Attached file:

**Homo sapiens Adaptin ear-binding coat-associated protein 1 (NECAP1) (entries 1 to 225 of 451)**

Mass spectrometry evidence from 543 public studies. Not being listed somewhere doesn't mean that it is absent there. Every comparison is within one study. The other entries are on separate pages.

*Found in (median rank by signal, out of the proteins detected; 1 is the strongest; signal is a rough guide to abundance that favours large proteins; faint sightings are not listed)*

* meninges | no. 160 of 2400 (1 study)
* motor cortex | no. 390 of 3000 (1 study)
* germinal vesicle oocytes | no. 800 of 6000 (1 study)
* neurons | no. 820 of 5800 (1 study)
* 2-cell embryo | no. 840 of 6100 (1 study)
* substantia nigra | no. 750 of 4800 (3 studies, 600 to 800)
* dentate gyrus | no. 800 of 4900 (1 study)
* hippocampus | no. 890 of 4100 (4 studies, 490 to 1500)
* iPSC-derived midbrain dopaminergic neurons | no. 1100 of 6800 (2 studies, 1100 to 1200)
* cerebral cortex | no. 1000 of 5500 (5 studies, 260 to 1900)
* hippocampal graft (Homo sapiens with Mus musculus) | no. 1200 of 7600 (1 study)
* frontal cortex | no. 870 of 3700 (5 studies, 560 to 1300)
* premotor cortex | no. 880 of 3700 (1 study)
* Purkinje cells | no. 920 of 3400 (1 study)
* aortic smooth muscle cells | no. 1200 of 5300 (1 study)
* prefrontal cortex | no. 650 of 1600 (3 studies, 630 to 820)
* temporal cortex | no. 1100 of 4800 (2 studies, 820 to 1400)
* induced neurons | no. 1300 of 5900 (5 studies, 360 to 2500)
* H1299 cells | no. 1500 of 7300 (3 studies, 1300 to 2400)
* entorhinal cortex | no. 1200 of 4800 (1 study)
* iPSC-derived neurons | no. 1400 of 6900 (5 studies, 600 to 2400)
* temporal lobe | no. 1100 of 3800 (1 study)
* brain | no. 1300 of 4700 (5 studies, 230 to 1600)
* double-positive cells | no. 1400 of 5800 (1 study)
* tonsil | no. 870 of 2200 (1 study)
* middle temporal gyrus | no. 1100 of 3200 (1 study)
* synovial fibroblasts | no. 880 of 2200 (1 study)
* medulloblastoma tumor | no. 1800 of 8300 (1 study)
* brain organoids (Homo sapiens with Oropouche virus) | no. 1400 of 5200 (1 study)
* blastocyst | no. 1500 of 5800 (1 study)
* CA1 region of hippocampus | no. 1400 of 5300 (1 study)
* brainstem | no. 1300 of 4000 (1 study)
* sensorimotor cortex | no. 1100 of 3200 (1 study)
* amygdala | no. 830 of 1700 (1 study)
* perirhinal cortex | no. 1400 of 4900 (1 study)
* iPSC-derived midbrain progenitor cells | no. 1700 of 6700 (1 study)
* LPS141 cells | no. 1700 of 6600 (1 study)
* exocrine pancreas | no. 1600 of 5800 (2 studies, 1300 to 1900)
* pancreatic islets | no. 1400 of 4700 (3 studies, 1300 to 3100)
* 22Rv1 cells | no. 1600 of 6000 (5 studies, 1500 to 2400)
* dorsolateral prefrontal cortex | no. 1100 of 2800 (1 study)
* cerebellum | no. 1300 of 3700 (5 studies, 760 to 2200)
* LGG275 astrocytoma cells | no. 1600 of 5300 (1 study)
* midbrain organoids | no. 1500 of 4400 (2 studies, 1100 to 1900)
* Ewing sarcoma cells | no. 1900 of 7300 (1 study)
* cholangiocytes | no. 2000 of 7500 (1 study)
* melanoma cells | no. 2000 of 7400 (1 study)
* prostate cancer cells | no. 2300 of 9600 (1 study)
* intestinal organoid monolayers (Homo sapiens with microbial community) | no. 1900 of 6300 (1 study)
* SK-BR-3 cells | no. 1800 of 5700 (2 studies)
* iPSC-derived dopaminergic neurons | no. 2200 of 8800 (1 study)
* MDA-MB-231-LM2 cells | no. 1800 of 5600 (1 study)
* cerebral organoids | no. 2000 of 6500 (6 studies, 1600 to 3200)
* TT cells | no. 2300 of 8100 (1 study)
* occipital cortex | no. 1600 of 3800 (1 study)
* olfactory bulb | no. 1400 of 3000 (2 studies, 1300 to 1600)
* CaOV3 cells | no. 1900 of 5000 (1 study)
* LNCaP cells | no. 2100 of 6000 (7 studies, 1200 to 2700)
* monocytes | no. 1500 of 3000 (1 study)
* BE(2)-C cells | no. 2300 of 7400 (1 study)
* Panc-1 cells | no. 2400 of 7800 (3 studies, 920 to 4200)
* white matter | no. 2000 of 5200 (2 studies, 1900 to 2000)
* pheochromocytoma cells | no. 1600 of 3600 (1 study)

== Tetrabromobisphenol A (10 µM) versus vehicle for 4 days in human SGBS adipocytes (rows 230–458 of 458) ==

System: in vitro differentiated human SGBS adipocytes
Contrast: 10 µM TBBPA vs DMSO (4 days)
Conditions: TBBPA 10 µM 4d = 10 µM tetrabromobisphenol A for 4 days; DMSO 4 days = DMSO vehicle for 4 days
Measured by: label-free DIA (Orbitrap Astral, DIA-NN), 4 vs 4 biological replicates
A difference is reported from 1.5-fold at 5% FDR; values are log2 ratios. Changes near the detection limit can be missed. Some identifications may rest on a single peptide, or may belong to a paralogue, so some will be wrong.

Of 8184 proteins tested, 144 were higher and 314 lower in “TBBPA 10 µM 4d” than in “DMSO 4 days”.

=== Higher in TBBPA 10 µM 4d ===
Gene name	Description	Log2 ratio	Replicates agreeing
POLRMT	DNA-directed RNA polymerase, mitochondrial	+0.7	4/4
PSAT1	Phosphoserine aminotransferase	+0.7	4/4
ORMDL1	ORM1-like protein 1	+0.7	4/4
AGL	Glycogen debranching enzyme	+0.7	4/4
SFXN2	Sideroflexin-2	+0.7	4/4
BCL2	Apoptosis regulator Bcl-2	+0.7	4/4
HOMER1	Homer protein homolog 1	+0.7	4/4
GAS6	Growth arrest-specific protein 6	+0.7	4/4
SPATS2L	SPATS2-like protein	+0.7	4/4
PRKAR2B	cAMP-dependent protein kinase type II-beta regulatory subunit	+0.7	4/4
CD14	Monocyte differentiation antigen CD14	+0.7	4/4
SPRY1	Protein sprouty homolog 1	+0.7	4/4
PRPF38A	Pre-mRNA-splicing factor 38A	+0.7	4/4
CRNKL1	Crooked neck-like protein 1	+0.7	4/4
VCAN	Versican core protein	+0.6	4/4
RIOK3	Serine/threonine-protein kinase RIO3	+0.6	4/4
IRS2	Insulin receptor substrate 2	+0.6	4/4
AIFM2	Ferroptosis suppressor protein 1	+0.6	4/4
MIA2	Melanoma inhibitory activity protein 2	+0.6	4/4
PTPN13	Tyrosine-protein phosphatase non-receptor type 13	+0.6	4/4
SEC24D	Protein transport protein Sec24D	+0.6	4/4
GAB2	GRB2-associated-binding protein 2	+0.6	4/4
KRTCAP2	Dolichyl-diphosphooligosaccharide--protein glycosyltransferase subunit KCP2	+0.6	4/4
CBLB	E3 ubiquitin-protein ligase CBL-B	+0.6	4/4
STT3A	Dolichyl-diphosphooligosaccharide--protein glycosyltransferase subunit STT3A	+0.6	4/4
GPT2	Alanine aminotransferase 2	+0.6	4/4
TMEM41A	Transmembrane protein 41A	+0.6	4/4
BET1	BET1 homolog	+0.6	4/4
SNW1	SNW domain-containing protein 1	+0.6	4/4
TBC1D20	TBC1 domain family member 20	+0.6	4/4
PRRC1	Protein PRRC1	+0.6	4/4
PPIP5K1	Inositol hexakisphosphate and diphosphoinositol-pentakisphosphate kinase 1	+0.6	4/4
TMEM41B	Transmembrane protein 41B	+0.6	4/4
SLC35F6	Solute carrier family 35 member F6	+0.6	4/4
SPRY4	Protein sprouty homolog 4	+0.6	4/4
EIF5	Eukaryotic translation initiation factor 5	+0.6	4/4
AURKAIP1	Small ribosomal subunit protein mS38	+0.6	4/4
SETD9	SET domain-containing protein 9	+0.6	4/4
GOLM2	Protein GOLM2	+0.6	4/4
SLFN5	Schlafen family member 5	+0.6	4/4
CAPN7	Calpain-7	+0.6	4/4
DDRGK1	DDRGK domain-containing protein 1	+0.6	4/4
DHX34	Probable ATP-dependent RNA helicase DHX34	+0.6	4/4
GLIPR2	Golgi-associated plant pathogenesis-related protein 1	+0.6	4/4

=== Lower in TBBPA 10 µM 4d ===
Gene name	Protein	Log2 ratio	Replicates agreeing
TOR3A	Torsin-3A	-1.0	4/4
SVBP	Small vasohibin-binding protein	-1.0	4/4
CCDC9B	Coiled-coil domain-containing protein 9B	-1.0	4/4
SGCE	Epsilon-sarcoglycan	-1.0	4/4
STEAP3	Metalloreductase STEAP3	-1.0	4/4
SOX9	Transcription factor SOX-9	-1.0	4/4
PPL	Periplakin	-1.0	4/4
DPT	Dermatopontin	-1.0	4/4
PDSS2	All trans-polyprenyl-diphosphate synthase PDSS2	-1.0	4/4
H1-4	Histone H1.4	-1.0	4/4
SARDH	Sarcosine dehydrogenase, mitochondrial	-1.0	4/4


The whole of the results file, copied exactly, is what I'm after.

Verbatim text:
**Homo sapiens Adaptin ear-binding coat-associated protein 1 (NECAP1) (entries 1 to 225 of 451)**

Mass spectrometry evidence from 543 public studies. Not being listed somewhere doesn't mean that it is absent there. Every comparison is within one study. The other entries are on separate pages.

*Found in (median rank by signal, out of the proteins detected; 1 is the strongest; signal is a rough guide to abundance that favours large proteins; faint sightings are not listed)*

* meninges | no. 160 of 2400 (1 study)
* motor cortex | no. 390 of 3000 (1 study)
* germinal vesicle oocytes | no. 800 of 6000 (1 study)
* neurons | no. 820 of 5800 (1 study)
* 2-cell embryo | no. 840 of 6100 (1 study)
* substantia nigra | no. 750 of 4800 (3 studies, 600 to 800)
* dentate gyrus | no. 800 of 4900 (1 study)
* hippocampus | no. 890 of 4100 (4 studies, 490 to 1500)
* iPSC-derived midbrain dopaminergic neurons | no. 1100 of 6800 (2 studies, 1100 to 1200)
* cerebral cortex | no. 1000 of 5500 (5 studies, 260 to 1900)
* hippocampal graft (Homo sapiens with Mus musculus) | no. 1200 of 7600 (1 study)
* frontal cortex | no. 870 of 3700 (5 studies, 560 to 1300)
* premotor cortex | no. 880 of 3700 (1 study)
* Purkinje cells | no. 920 of 3400 (1 study)
* aortic smooth muscle cells | no. 1200 of 5300 (1 study)
* prefrontal cortex | no. 650 of 1600 (3 studies, 630 to 820)
* temporal cortex | no. 1100 of 4800 (2 studies, 820 to 1400)
* induced neurons | no. 1300 of 5900 (5 studies, 360 to 2500)
* H1299 cells | no. 1500 of 7300 (3 studies, 1300 to 2400)
* entorhinal cortex | no. 1200 of 4800 (1 study)
* iPSC-derived neurons | no. 1400 of 6900 (5 studies, 600 to 2400)
* temporal lobe | no. 1100 of 3800 (1 study)
* brain | no. 1300 of 4700 (5 studies, 230 to 1600)
* double-positive cells | no. 1400 of 5800 (1 study)
* tonsil | no. 870 of 2200 (1 study)
* middle temporal gyrus | no. 1100 of 3200 (1 study)
* synovial fibroblasts | no. 880 of 2200 (1 study)
* medulloblastoma tumor | no. 1800 of 8300 (1 study)
* brain organoids (Homo sapiens with Oropouche virus) | no. 1400 of 5200 (1 study)
* blastocyst | no. 1500 of 5800 (1 study)
* CA1 region of hippocampus | no. 1400 of 5300 (1 study)
* brainstem | no. 1300 of 4000 (1 study)
* sensorimotor cortex | no. 1100 of 3200 (1 study)
* amygdala | no. 830 of 1700 (1 study)
* perirhinal cortex | no. 1400 of 4900 (1 study)
* iPSC-derived midbrain progenitor cells | no. 1700 of 6700 (1 study)
* LPS141 cells | no. 1700 of 6600 (1 study)
* exocrine pancreas | no. 1600 of 5800 (2 studies, 1300 to 1900)
* pancreatic islets | no. 1400 of 4700 (3 studies, 1300 to 3100)
* 22Rv1 cells | no. 1600 of 6000 (5 studies, 1500 to 2400)
* dorsolateral prefrontal cortex | no. 1100 of 2800 (1 study)
* cerebellum | no. 1300 of 3700 (5 studies, 760 to 2200)
* LGG275 astrocytoma cells | no. 1600 of 5300 (1 study)
* midbrain organoids | no. 1500 of 4400 (2 studies, 1100 to 1900)
* Ewing sarcoma cells | no. 1900 of 7300 (1 study)
* cholangiocytes | no. 2000 of 7500 (1 study)
* melanoma cells | no. 2000 of 7400 (1 study)
* prostate cancer cells | no. 2300 of 9600 (1 study)
* intestinal organoid monolayers (Homo sapiens with microbial community) | no. 1900 of 6300 (1 study)
* SK-BR-3 cells | no. 1800 of 5700 (2 studies)
* iPSC-derived dopaminergic neurons | no. 2200 of 8800 (1 study)
* MDA-MB-231-LM2 cells | no. 1800 of 5600 (1 study)
* cerebral organoids | no. 2000 of 6500 (6 studies, 1600 to 3200)
* TT cells | no. 2300 of 8100 (1 study)
* occipital cortex | no. 1600 of 3800 (1 study)
* olfactory bulb | no. 1400 of 3000 (2 studies, 1300 to 1600)
* CaOV3 cells | no. 1900 of 5000 (1 study)
* LNCaP cells | no. 2100 of 6000 (7 studies, 1200 to 2700)
* monocytes | no. 1500 of 3000 (1 study)
* BE(2)-C cells | no. 2300 of 7400 (1 study)
* Panc-1 cells | no. 2400 of 7800 (3 studies, 920 to 4200)
* white matter | no. 2000 of 5200 (2 studies, 1900 to 2000)
* pheochromocytoma cells | no. 1600 of 3600 (1 study)

== Tetrabromobisphenol A (10 µM) versus vehicle for 4 days in human SGBS adipocytes (rows 230–458 of 458) ==

System: in vitro differentiated human SGBS adipocytes
Contrast: 10 µM TBBPA vs DMSO (4 days)
Conditions: TBBPA 10 µM 4d = 10 µM tetrabromobisphenol A for 4 days; DMSO 4 days = DMSO vehicle for 4 days
Measured by: label-free DIA (Orbitrap Astral, DIA-NN), 4 vs 4 biological replicates
A difference is reported from 1.5-fold at 5% FDR; values are log2 ratios. Changes near the detection limit can be missed. Some identifications may rest on a single peptide, or may belong to a paralogue, so some will be wrong.

Of 8184 proteins tested, 144 were higher and 314 lower in “TBBPA 10 µM 4d” than in “DMSO 4 days”.

=== Higher in TBBPA 10 µM 4d ===
Gene name	Description	Log2 ratio	Replicates agreeing
POLRMT	DNA-directed RNA polymerase, mitochondrial	+0.7	4/4
PSAT1	Phosphoserine aminotransferase	+0.7	4/4
ORMDL1	ORM1-like protein 1	+0.7	4/4
AGL	Glycogen debranching enzyme	+0.7	4/4
SFXN2	Sideroflexin-2	+0.7	4/4
BCL2	Apoptosis regulator Bcl-2	+0.7	4/4
HOMER1	Homer protein homolog 1	+0.7	4/4
GAS6	Growth arrest-specific protein 6	+0.7	4/4
SPATS2L	SPATS2-like protein	+0.7	4/4
PRKAR2B	cAMP-dependent protein kinase type II-beta regulatory subunit	+0.7	4/4
CD14	Monocyte differentiation antigen CD14	+0.7	4/4
SPRY1	Protein sprouty homolog 1	+0.7	4/4
PRPF38A	Pre-mRNA-splicing factor 38A	+0.7	4/4
CRNKL1	Crooked neck-like protein 1	+0.7	4/4
VCAN	Versican core protein	+0.6	4/4
RIOK3	Serine/threonine-protein kinase RIO3	+0.6	4/4
IRS2	Insulin receptor substrate 2	+0.6	4/4
AIFM2	Ferroptosis suppressor protein 1	+0.6	4/4
MIA2	Melanoma inhibitory activity protein 2	+0.6	4/4
PTPN13	Tyrosine-protein phosphatase non-receptor type 13	+0.6	4/4
SEC24D	Protein transport protein Sec24D	+0.6	4/4
GAB2	GRB2-associated-binding protein 2	+0.6	4/4
KRTCAP2	Dolichyl-diphosphooligosaccharide--protein glycosyltransferase subunit KCP2	+0.6	4/4
CBLB	E3 ubiquitin-protein ligase CBL-B	+0.6	4/4
STT3A	Dolichyl-diphosphooligosaccharide--protein glycosyltransferase subunit STT3A	+0.6	4/4
GPT2	Alanine aminotransferase 2	+0.6	4/4
TMEM41A	Transmembrane protein 41A	+0.6	4/4
BET1	BET1 homolog	+0.6	4/4
SNW1	SNW domain-containing protein 1	+0.6	4/4
TBC1D20	TBC1 domain family member 20	+0.6	4/4
PRRC1	Protein PRRC1	+0.6	4/4
PPIP5K1	Inositol hexakisphosphate and diphosphoinositol-pentakisphosphate kinase 1	+0.6	4/4
TMEM41B	Transmembrane protein 41B	+0.6	4/4
SLC35F6	Solute carrier family 35 member F6	+0.6	4/4
SPRY4	Protein sprouty homolog 4	+0.6	4/4
EIF5	Eukaryotic translation initiation factor 5	+0.6	4/4
AURKAIP1	Small ribosomal subunit protein mS38	+0.6	4/4
SETD9	SET domain-containing protein 9	+0.6	4/4
GOLM2	Protein GOLM2	+0.6	4/4
SLFN5	Schlafen family member 5	+0.6	4/4
CAPN7	Calpain-7	+0.6	4/4
DDRGK1	DDRGK domain-containing protein 1	+0.6	4/4
DHX34	Probable ATP-dependent RNA helicase DHX34	+0.6	4/4
GLIPR2	Golgi-associated plant pathogenesis-related protein 1	+0.6	4/4

=== Lower in TBBPA 10 µM 4d ===
Gene name	Protein	Log2 ratio	Replicates agreeing
TOR3A	Torsin-3A	-1.0	4/4
SVBP	Small vasohibin-binding protein	-1.0	4/4
CCDC9B	Coiled-coil domain-containing protein 9B	-1.0	4/4
SGCE	Epsilon-sarcoglycan	-1.0	4/4
STEAP3	Metalloreductase STEAP3	-1.0	4/4
SOX9	Transcription factor SOX-9	-1.0	4/4
PPL	Periplakin	-1.0	4/4
DPT	Dermatopontin	-1.0	4/4
PDSS2	All trans-polyprenyl-diphosphate synthase PDSS2	-1.0	4/4
H1-4	Histone H1.4	-1.0	4/4
SARDH	Sarcosine dehydrogenase, mitochondrial	-1.0	4/4